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5 Healthy Habits That Fight the Signs of Rheumatoid Arthritis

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What is rheumatoid arthritis?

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Rheumatoid arthritis (RA) is an autoimmune disease that primary affects the synovial joints. These are the joints that are considered flexible joints. It is a painful disease and can be a very debilitating condition if not treated properly and sometimes even when it is treated properly.

What are some of the things that I can do to the fight the signs of RA?

Because RA is an autoimmune disease, meaning that the body attacks itself, fighting RA symptoms can be very difficult. However, studies have been done to highlight healthy habits that can help ward off some of the symptoms associated with RA. These habits maintained over a long period of time will help them to become part of your lifestyle which is the ultimate goal when it comes to living with RA.

Listed below are 5 healthy habits you can do to fight the signs of RA:

  1. Have a positive outlook on life and your disease- RA is not who you are, it is something that you have. Maintaining the proper philosophy and attitude related to the disease is important for the treatment of RA. If you don't believe that it can get better, your body tends to respond to that and will continue to feel the effects of the pain on a more regular basis than if you believed. Having a good attitude will also help you to further seek the proper treatment because you actually believe the symptoms can be relieved and will do what it takes to find out how.Maintain the proper diet- Notice that it doesn't say to maintain a healthy diet.
  2. The proper diet for RA is somewhat different from what a person that is trying to eat healthy may be. The proper diet for RA would include a diet rich in fish, vegetables, and healthy oils, which is also what the Mediterranean diet emphasizes. What you eat is always important when it comes to managing most disease processes and it's no different here.
  3. Get moving- Exercise is something that we were all put here to do and it's not just for the "health" of it. Well maybe it is. Exercising not only can take your mind off of the pain for a while but strength training and conditioning show positive effects in the person with RA. Exercising and training smart is beneficial to your health in many different ways so consult with a trainer and with your physician to find out which exercises can help optimize your dealing with RA.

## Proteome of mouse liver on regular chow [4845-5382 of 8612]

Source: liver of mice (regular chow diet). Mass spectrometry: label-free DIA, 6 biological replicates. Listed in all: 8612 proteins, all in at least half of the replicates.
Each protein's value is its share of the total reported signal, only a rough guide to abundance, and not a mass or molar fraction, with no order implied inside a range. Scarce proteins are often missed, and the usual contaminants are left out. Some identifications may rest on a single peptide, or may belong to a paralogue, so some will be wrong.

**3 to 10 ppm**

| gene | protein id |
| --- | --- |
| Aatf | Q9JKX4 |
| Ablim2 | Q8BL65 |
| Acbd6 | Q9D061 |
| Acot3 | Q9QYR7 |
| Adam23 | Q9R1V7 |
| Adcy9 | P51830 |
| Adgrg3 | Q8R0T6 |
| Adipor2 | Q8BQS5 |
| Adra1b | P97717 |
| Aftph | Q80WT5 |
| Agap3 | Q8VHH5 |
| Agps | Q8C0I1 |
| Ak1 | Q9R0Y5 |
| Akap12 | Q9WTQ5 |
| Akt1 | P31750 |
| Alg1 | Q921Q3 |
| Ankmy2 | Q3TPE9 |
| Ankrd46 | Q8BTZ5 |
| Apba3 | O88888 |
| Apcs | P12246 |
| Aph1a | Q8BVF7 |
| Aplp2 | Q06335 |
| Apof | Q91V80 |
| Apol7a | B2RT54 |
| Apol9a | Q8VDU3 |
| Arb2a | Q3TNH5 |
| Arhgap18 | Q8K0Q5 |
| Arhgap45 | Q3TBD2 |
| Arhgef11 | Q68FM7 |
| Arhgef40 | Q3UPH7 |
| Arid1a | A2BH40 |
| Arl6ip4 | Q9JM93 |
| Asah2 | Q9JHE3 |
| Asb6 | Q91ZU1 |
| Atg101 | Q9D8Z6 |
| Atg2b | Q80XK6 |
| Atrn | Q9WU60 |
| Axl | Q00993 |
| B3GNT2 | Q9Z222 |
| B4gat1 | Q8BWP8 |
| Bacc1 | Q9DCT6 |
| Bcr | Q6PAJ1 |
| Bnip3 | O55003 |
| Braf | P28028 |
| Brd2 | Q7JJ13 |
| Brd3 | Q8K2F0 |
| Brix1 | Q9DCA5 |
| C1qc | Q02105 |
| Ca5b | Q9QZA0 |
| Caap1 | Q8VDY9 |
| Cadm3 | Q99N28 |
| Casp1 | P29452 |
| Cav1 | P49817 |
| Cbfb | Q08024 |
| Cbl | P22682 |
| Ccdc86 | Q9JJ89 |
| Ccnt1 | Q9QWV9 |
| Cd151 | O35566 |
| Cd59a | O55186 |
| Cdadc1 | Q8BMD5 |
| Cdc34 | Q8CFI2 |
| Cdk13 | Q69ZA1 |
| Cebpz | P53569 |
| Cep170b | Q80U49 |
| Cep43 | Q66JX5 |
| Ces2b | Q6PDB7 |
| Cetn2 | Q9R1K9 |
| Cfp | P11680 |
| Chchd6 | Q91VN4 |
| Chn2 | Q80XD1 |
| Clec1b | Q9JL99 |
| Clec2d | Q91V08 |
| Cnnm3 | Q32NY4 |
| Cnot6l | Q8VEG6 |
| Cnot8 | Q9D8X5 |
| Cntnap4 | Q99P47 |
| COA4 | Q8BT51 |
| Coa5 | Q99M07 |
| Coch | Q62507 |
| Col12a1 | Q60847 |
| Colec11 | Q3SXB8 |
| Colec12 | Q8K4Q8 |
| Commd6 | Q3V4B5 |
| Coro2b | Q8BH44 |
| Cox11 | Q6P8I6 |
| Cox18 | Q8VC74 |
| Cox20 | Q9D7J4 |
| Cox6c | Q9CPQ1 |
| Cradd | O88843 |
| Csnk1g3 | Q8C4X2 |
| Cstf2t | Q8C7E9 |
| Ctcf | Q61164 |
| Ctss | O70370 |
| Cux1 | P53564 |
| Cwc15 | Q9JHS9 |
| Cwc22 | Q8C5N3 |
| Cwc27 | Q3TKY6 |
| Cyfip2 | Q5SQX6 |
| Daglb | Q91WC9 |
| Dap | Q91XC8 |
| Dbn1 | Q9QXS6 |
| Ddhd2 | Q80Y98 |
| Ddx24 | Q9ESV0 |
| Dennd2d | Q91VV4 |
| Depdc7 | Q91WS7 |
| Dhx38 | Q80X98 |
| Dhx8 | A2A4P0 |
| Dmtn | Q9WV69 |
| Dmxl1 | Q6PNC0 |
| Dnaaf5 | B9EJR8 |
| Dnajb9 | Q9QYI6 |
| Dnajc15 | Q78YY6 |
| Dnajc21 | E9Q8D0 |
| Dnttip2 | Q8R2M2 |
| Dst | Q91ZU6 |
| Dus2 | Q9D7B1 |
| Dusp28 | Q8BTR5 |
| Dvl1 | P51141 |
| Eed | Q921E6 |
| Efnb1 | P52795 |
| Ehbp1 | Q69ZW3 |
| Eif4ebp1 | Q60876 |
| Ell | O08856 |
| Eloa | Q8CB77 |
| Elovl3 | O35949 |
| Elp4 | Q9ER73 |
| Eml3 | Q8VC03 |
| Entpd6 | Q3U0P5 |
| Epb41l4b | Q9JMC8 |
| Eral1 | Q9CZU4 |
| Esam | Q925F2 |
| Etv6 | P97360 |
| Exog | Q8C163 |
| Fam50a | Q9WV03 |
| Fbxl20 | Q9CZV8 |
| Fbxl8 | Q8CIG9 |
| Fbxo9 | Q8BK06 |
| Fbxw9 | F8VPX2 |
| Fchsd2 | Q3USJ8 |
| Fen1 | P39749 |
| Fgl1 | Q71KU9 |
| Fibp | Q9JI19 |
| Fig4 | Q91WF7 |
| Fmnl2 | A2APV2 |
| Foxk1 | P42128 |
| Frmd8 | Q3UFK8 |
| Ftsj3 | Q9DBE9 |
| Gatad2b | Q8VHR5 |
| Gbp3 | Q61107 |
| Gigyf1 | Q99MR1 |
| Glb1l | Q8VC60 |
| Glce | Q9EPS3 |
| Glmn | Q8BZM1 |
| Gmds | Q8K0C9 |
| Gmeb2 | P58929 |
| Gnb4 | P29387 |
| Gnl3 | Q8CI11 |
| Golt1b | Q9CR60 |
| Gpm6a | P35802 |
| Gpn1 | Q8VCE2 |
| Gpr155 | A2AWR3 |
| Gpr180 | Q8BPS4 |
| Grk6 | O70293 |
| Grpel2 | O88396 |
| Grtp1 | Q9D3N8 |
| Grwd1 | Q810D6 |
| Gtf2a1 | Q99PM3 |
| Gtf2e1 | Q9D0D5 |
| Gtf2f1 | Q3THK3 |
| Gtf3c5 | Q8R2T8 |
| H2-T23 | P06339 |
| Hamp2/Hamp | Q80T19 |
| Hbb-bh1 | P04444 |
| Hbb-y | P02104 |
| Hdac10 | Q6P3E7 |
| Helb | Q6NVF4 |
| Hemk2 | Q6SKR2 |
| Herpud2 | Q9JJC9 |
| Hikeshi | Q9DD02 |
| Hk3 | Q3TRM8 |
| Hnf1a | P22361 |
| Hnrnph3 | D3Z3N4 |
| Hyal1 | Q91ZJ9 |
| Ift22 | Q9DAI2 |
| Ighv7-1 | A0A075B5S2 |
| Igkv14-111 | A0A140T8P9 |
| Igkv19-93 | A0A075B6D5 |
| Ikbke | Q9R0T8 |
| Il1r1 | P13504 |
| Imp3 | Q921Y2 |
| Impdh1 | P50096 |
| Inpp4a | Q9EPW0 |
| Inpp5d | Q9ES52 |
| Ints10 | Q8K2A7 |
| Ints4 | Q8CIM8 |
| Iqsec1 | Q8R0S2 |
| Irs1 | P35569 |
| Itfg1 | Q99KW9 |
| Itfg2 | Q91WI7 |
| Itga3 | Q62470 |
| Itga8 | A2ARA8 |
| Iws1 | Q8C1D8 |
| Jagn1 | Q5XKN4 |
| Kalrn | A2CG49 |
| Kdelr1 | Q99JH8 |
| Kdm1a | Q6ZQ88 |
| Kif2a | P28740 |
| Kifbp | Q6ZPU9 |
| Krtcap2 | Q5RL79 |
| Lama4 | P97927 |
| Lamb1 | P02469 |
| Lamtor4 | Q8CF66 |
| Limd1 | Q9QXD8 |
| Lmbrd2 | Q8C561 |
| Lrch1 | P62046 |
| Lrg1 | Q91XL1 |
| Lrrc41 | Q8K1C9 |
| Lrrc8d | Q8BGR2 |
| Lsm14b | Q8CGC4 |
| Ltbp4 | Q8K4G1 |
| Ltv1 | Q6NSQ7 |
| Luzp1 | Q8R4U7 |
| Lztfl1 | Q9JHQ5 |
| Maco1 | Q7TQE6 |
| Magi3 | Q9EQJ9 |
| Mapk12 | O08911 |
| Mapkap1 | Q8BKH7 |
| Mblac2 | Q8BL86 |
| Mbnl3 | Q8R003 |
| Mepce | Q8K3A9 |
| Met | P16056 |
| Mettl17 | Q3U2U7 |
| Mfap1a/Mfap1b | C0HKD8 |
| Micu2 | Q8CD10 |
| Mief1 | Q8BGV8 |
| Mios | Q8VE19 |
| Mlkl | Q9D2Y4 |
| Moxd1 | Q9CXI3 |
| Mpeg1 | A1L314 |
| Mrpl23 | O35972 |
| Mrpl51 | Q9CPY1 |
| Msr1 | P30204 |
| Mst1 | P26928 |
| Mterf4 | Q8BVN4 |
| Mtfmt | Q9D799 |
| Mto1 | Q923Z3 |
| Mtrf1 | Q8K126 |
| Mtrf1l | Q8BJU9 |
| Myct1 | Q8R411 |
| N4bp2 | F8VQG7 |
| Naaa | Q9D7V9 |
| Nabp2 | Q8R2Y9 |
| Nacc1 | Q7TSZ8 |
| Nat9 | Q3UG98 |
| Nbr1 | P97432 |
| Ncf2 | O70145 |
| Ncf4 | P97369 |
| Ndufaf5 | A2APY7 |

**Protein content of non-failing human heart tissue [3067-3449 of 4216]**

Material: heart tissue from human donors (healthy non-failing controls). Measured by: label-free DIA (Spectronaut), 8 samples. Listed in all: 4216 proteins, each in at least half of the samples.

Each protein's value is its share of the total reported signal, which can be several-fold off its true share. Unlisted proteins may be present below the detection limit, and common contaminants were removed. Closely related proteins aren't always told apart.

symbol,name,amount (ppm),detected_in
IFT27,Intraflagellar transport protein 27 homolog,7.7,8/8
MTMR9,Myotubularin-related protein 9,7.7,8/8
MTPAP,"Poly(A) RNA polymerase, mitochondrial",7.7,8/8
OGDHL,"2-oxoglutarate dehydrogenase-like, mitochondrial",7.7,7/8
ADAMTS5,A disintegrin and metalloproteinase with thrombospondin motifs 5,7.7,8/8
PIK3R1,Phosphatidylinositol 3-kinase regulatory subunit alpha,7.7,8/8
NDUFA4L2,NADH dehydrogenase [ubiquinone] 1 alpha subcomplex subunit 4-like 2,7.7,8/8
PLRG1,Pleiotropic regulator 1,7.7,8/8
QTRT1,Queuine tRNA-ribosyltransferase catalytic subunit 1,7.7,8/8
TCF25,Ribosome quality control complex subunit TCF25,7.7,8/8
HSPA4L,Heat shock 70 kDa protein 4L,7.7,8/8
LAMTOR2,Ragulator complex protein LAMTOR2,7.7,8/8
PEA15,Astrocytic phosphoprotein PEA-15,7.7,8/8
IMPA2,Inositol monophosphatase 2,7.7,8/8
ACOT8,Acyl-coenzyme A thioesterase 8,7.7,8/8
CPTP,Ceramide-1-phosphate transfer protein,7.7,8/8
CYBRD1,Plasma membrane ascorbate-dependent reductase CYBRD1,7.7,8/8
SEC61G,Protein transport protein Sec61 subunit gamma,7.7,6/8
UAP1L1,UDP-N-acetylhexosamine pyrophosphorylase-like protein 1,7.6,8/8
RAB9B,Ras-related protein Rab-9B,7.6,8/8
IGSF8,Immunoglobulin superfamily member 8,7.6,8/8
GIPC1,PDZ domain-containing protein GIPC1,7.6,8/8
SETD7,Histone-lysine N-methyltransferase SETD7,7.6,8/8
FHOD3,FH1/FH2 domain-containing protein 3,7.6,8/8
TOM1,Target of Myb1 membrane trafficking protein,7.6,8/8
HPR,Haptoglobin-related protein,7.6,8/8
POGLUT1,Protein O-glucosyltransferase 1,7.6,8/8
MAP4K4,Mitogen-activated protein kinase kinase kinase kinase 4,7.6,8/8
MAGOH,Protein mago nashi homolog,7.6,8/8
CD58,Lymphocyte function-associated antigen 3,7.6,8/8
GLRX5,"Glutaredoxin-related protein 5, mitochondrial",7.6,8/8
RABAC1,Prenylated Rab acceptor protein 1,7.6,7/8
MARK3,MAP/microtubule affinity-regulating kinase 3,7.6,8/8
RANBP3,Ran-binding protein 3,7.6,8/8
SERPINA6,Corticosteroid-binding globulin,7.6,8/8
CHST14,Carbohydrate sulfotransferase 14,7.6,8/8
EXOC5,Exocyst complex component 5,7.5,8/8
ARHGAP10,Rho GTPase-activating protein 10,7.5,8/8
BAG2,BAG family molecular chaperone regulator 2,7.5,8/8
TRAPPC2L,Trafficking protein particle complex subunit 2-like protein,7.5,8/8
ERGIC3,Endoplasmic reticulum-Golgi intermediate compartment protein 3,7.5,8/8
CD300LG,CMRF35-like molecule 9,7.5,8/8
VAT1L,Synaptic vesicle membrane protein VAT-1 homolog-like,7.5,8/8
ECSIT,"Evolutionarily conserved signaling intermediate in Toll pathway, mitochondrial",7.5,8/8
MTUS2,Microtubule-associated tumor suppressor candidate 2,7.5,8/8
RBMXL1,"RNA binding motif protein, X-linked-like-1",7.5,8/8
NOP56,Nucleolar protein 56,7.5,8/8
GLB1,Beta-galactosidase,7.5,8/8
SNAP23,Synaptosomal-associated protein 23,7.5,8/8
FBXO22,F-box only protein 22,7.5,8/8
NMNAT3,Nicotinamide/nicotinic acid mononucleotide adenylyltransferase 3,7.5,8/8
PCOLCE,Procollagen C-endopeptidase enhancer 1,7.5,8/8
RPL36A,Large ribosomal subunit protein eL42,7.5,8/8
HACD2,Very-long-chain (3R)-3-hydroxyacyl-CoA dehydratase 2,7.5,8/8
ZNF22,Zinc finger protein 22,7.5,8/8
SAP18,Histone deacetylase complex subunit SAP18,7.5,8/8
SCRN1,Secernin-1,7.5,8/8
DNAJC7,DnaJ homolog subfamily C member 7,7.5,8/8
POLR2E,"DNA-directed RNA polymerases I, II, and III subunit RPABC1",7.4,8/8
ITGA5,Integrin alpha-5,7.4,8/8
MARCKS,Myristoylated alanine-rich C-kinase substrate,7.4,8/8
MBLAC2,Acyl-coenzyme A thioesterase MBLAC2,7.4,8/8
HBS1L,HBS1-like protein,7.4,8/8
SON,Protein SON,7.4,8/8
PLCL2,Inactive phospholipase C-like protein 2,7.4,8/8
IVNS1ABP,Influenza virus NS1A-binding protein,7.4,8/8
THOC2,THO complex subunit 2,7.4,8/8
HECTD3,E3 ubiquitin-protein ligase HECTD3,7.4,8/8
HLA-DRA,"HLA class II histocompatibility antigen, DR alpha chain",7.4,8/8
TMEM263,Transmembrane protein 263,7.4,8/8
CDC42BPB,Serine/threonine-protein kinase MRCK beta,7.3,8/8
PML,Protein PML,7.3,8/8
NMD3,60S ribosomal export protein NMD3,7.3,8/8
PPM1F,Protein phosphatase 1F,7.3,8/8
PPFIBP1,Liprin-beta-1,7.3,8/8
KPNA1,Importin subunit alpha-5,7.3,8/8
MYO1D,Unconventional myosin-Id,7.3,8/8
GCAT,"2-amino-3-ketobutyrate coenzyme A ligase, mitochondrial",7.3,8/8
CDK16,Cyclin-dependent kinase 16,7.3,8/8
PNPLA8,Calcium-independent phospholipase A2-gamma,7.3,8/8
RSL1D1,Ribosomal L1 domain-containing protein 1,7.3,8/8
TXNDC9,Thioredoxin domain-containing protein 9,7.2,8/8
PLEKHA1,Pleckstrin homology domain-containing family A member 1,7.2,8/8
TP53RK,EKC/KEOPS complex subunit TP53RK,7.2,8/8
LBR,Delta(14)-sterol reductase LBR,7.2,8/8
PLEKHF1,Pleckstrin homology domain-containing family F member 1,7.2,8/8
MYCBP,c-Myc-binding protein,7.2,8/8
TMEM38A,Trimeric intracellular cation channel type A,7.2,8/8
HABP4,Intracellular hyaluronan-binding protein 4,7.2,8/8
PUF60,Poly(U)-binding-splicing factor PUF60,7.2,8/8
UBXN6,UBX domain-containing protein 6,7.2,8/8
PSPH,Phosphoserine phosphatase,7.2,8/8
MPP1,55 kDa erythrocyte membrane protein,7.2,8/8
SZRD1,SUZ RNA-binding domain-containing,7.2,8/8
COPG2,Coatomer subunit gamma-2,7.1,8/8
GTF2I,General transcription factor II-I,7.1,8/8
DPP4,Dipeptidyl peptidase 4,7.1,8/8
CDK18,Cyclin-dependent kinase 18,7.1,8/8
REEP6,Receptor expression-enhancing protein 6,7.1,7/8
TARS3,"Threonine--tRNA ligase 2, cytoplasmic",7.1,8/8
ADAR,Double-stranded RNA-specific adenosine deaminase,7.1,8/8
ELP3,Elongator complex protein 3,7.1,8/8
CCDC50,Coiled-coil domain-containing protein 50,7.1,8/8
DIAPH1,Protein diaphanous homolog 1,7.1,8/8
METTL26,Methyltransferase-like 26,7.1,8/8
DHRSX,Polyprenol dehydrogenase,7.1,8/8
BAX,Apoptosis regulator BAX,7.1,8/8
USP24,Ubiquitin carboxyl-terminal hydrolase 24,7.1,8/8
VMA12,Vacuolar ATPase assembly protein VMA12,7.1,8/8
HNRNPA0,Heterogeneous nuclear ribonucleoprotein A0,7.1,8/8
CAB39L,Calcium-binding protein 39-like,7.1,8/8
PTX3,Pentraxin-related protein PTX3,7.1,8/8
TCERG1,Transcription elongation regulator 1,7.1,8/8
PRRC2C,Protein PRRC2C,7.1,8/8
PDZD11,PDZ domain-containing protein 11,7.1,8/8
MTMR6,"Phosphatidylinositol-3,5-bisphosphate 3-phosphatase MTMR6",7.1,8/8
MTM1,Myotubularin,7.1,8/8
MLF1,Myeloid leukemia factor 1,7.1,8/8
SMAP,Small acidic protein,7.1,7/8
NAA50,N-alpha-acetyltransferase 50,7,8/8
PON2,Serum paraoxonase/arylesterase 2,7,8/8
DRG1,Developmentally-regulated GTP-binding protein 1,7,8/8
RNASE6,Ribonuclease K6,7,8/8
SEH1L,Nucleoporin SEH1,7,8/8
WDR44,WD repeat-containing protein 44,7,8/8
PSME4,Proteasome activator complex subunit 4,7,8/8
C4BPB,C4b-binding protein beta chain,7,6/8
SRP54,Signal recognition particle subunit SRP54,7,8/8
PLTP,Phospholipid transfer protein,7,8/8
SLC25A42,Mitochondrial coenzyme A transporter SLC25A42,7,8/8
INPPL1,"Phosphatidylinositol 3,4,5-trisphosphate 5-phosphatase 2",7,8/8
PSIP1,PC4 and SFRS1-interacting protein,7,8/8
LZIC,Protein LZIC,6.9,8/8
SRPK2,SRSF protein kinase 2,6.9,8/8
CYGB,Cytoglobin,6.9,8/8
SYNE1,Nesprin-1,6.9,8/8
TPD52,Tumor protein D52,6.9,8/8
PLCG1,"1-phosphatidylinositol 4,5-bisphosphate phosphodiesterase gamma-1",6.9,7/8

4. Find a support group- Support groups not only function to help you when you're not feeling well and when you are, they also pose as a resource to help some of the ailments you may be experiencing. People with RA are actually living with the disease and can be a great help to assisting with different types of therapies that may not have been mentioned to you by a physician.
  5. Don't smoke- Smoking is harmful for joints in many different ways and it actually can exacerbate the disease process which will lead to further pain and decrease the amount of time that it takes for RA to have an effect on your body. Because RA is an autoimmune disease, it requires the body to respond positively even when it wants to respond negatively so smoking takes away some of the body's ability to do so.

While all of these are helpful hints and habits, it is going to be important to maintain them over an extended period of time to see their results. Not all things work for all people but you have to start somewhere to find out what works best for you. Doing nothing about the disease will not make it disappear and may even make it worse, so it is important to seek treatment right away. Consulting with a specialist is always an important part of your health and should be done. However, doing all that you can do outside of the office plays just as an important role as well. Having a positive philosophy regarding the disease will not only help your attitude and further your actions but it can change your results and ultimately improve your lifestyle.

References:

  1. Baillière's Clinical Rheumatology:Vol 8, Iss 1, February 1994:Page 161:Exercise and Rheumatic Disease
  2. "Rheumatoid Arthritis and Complementary Health Approaches". National Center for Complementary and Alternative Medicine. Retrieved 21 April 2013.
  3. Aidan J. Hampson; Iulius Axelrod & Maurizio Grimaldi, "Cannabinoids as antioxidants and neuroprotectants", issued 2003-10-07, assigned to The United States of America as represented by the Department of Health and Human Services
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